According to Kevin Fox, the authorities began to accuse him of sexually assaulting and murdering his daughter. He adamantly denied the allegations over and over. He said that the police threatened him and berated him. Police gave him a polygraph test, which Kevin agreed to. According to police, Kevin failed his polygraph. They continued to yell at him and insist that he killed Riley. They even bring Melissa in and tell her that Kevin killed Riley. Melissa did not believe this and stood up for Kevin, at which time the two were again separated. They berated Melissa for not turning against her husband.
After fourteen hours of interrogation, police suggest that maybe it was an accident. Kevin says he felt broken down mentally, physically, and emotionally. He felt like there was no way out. He gave a confession that he had accidentally hit Riley in the head with the bathroom doorknob and panicked, taking her to the creek. Police announced that Kevin Fox had confessed and was being charged with first-degree murder. Kevin immediately recanted the confession and insisted that police had coerced the confession.
Will County States Attorney, Jeff Tomczak, was up for re-election and going against a fierce opponent: James Glasgow. Many people believed that he needed a high-profile win to secure his election win. Despite announcing the arrest of Kevin Fox just weeks before the election, James Glasgow defeated Tomczak.
Meanwhile, Kevin Fox was in jail awaiting trial. The state was seeking the death penalty. Kevin was concerned about survival, as other inmates knew he was in jail awaiting adjudication on child sexual abuse and murder charges. Kevin felt helpless, but his family had secured a high-profile attorney. Kathleen Zellner, who now represents Steven Avery, became Kevin Fox’s attorney. Zellner is known for helping clients who are wrongfully convicted be exonerated.
Zellner learned that the DNA from Riley’s rape kit was sent to the FBI but had never been tested. The FBI told the new State’s Attorney, James Glasgow, that Will County investigators told the FBI to stop testing the samples after Kevin Fox was arrested. The DNA testing revealed that Kevin Fox was not responsible for the sexual assault and murder of his daughter. Exonerated, Kevin Fox left jail with the charges against him dropped. Melissa never stopped supporting Kevin or believing in his innocence.
When investigating the coerced confession, Zellner learned that Kevin had been called a “baby killer”, had been threatened with rape in prison, and promised leniency if he confessed to an accidental death theory. “Innocent suspects confess because they are terrified and confused and exhausted; because they are deceived or tricked; because they don’t understand what they are doing; because they feel hopeless and helpless and isolated” (Gross & Possley, 2016). Kevin Fox told ABC 20/20 that he felt hopeless and that a confession was his only way out.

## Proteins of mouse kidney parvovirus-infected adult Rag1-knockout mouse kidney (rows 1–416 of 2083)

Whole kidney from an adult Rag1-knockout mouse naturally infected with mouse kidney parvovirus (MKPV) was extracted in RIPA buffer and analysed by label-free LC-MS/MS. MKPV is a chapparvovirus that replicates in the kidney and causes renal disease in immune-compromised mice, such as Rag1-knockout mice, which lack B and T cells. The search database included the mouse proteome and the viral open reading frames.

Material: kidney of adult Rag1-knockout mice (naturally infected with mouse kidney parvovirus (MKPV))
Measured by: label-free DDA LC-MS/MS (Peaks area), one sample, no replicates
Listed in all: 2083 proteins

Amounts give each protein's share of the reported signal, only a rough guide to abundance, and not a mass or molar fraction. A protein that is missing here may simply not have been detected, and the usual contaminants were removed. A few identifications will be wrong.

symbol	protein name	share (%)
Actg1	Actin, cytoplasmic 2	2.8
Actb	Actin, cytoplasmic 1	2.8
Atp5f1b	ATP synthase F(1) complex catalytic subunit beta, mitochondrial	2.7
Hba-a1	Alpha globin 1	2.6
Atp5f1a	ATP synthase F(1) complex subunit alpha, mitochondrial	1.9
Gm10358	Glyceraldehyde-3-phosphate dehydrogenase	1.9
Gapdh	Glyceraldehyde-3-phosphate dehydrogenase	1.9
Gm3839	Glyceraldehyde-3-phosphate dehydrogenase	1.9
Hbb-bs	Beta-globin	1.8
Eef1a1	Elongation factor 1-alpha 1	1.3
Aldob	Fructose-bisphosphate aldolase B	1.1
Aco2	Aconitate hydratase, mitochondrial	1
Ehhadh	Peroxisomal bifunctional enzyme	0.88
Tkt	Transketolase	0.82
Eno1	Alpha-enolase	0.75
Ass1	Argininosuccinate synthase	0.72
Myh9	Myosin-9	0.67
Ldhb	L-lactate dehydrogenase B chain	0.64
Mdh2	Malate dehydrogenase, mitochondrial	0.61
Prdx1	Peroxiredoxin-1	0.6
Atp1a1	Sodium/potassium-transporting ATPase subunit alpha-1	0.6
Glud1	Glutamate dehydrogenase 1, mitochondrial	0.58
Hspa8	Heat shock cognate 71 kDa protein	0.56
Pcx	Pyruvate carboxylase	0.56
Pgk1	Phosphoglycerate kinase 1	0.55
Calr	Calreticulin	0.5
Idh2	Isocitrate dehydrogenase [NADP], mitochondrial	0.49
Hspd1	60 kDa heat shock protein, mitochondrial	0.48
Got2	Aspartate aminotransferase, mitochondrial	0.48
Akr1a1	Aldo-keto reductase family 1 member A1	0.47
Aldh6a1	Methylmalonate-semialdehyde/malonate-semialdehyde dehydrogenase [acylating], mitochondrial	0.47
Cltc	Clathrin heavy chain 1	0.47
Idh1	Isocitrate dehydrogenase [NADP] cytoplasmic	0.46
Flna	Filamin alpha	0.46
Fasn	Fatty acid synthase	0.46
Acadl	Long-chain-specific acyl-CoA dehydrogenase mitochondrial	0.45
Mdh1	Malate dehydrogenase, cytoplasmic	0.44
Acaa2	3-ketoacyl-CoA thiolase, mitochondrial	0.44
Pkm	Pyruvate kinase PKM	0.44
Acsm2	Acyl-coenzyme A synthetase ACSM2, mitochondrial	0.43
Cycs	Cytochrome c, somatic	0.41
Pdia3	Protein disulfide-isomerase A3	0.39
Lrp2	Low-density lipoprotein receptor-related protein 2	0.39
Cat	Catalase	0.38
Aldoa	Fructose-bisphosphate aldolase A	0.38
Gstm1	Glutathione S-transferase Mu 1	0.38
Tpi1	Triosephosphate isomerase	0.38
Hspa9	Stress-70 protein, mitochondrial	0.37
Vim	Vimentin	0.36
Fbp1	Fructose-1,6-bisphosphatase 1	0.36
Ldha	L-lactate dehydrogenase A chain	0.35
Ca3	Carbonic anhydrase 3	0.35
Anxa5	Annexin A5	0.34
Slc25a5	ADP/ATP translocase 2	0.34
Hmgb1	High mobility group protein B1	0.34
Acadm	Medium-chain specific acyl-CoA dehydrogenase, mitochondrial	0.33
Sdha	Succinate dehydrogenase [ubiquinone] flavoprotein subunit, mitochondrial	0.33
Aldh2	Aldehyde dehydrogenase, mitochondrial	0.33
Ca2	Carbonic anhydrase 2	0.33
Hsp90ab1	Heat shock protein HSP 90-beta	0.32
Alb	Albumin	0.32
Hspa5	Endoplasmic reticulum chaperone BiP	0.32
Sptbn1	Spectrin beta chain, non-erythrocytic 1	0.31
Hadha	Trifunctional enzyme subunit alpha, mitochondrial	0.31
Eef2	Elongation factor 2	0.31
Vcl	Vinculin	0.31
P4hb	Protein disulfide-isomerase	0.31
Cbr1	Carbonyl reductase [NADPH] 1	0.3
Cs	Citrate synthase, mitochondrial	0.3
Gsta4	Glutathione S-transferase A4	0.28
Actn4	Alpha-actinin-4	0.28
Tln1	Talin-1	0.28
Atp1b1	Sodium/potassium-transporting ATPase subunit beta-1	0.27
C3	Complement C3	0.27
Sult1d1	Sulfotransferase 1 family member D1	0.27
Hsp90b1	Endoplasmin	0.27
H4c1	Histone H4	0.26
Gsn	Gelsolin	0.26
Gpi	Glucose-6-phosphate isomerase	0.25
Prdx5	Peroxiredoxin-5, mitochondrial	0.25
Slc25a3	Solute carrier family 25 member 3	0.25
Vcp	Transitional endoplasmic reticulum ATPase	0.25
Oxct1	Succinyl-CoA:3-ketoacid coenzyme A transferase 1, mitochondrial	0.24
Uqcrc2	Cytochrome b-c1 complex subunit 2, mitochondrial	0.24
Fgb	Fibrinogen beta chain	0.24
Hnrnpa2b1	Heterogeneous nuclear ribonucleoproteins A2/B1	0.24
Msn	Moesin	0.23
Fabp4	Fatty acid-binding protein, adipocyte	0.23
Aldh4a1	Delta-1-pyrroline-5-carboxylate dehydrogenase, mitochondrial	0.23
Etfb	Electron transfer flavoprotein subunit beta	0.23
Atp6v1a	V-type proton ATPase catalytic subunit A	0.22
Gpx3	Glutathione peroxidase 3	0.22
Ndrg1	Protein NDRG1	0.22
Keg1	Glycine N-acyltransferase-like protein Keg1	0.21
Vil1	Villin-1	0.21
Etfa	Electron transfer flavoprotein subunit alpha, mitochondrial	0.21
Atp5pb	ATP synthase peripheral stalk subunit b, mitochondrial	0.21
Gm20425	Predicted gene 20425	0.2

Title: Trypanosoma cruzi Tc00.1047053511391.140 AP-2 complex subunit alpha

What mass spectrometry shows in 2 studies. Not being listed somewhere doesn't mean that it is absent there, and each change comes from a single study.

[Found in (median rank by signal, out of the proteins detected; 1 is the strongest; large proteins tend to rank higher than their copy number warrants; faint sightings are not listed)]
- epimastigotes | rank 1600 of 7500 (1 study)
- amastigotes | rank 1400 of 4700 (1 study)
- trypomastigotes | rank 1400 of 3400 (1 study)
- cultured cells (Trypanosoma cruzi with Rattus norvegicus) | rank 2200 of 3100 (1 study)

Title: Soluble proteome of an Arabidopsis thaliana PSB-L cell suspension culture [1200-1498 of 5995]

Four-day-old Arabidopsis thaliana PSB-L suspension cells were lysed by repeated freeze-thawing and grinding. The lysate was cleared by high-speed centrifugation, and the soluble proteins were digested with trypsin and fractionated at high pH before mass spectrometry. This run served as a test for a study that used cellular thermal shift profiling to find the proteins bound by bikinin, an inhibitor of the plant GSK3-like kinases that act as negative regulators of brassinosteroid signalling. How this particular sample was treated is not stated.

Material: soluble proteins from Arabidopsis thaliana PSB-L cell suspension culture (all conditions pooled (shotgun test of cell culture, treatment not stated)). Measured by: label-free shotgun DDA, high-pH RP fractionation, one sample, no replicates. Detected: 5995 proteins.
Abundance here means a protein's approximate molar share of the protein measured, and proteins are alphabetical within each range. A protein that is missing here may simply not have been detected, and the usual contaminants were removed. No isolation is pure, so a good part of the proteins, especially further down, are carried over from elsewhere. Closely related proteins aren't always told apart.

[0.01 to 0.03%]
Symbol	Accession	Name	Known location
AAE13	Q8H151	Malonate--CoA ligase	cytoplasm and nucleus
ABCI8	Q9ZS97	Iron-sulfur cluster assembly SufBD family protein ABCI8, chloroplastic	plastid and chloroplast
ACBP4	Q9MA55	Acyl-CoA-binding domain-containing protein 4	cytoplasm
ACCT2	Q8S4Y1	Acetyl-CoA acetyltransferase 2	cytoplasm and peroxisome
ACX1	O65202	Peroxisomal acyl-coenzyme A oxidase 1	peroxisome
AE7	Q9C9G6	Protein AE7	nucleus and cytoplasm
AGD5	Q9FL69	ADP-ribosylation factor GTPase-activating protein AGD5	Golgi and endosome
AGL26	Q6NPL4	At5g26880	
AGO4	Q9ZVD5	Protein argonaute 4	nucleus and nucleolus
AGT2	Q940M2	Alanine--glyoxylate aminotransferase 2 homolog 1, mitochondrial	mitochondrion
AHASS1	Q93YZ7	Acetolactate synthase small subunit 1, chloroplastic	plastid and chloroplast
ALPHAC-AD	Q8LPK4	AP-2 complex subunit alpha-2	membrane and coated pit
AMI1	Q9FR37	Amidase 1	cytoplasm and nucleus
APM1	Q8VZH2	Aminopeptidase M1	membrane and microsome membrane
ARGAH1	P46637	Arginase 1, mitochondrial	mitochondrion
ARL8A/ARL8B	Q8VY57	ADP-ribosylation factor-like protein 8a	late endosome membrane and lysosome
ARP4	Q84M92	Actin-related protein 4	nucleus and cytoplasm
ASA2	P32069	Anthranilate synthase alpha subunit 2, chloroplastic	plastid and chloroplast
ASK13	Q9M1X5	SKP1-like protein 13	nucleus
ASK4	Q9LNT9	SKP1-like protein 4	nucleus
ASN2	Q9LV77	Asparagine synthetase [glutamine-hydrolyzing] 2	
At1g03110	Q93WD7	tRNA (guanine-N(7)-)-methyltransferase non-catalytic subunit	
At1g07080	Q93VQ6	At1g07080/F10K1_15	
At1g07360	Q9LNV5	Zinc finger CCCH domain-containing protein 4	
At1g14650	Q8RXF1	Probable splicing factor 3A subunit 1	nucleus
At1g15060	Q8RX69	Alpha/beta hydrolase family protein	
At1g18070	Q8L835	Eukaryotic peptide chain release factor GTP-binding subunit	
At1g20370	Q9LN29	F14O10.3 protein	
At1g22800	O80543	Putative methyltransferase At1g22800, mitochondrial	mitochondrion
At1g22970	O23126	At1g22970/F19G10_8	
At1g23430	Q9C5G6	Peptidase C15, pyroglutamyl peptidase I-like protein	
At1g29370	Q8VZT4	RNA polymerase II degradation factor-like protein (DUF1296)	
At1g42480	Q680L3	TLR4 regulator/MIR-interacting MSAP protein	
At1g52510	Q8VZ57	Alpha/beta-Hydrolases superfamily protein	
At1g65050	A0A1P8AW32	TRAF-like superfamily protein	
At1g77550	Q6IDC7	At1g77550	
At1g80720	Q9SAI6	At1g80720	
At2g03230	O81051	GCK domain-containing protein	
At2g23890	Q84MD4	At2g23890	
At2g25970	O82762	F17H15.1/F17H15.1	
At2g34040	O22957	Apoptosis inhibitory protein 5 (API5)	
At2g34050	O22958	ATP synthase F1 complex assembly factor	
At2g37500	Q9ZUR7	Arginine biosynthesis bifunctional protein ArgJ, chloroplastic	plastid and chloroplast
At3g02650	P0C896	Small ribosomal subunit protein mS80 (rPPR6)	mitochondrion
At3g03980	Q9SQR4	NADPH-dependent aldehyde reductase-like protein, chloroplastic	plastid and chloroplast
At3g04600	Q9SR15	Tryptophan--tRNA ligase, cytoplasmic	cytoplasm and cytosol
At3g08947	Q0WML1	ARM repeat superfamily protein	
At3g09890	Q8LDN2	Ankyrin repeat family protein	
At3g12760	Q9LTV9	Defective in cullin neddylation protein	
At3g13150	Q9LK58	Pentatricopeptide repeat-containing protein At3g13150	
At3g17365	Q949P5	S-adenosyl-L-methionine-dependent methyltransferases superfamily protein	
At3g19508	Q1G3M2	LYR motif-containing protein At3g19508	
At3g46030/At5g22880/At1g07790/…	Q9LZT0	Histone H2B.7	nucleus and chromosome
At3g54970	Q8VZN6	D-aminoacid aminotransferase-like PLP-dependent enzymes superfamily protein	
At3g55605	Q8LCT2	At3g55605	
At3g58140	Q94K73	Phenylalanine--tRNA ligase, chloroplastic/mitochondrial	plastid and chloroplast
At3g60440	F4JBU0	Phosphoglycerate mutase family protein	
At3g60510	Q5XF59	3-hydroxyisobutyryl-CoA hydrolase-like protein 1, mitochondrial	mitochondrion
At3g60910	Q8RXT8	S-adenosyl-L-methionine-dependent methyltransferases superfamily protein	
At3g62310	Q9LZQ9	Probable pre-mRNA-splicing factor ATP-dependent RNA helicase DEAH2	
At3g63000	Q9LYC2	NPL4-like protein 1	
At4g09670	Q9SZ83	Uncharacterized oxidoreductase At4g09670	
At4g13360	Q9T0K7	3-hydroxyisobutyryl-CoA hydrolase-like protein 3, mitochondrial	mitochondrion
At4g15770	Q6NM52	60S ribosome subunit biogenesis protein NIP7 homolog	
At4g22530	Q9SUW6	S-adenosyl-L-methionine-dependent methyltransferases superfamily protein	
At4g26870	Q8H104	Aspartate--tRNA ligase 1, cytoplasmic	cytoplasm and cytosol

Kevin and Melissa Fox filed a federal lawsuit against Will County. Kevin and Melissa explained that they both received harsh judgment and ridicule in their community, often called baby killers, despite Kevin being exonerated. Kathleen Zellner, Fox’s attorney, alleged that police focused on Kevin Fox and ignored evidence that may have linked the actual killer including the shoes, reports of a red Beretta, and the burglaries. The Fox’s won their suit and received 8.5 million dollars (Wikipedia).
With Kevin Fox exonerated, the investigation into Riley’s abduction, assault, and murder was reopened. In 2009, five years after the murder, the FBI took over the case. The FBI investigators received a tip from an anonymous woman. She was dating a man who was out of prison on parole and living in Wilmington in June of 2004. She said that her boyfriend acted strangely about the murder and made her feel uneasy. She said he was now in prison again after raping a relative. The man was identified as Scott Eby.
Scott Eby was born on July 22nd, 1971. Scott had a troubled childhood and was abused. A woman who knew Scott as a child said he would often have welts and bruising on his back and buttocks (Schorsch & Dardick). He got in trouble as a youth for stealing things from home and school. By the time he was seventeen years old, Scott Eby was sent to prison. His first conviction was for forgery in 1988. He was then sent to prison in 1992 for burglary. He returned to prison again in 2000 for another burglary.
Scott spent the majority of his adult life in prison. In the brief periods between incarcerations, he married a woman. Her family stated that Scott abused her physically and she eventually divorced Scott. “I heard her screaming one night all the way down the road. She was trying to climb in the window, and he was hitting her and pulling her hair and stuff” Eby’s former sister-in-law said (Schorsch & Dardick). Scott was out on parole in 2004 and living with his mother in Wilmington, approximately one mile from the home of Riley Fox.